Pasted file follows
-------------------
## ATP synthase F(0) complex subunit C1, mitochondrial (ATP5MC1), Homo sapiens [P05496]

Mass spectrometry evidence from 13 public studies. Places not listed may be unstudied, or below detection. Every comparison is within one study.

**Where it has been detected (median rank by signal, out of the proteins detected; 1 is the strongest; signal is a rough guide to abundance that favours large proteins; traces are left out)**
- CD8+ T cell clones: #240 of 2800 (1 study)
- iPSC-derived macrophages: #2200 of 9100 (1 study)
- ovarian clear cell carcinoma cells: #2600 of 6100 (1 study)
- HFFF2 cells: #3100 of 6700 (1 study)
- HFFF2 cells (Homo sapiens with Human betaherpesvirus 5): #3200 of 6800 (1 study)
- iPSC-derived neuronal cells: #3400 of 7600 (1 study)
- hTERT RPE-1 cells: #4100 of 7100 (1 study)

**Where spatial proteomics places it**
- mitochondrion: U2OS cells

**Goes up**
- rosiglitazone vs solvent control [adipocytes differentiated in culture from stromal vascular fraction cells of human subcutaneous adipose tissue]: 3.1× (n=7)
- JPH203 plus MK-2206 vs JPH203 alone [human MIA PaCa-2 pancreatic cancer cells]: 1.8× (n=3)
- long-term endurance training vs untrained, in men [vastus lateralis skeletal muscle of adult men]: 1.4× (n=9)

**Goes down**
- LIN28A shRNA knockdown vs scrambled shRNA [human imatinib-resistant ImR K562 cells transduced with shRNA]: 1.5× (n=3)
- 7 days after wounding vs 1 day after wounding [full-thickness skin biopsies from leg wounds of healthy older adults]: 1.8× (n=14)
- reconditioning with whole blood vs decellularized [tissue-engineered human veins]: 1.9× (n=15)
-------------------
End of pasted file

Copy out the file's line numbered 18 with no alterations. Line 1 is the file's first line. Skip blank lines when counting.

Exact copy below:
- LIN28A shRNA knockdown vs scrambled shRNA [human imatinib-resistant ImR K562 cells transduced with shRNA]: 1.5× (n=3)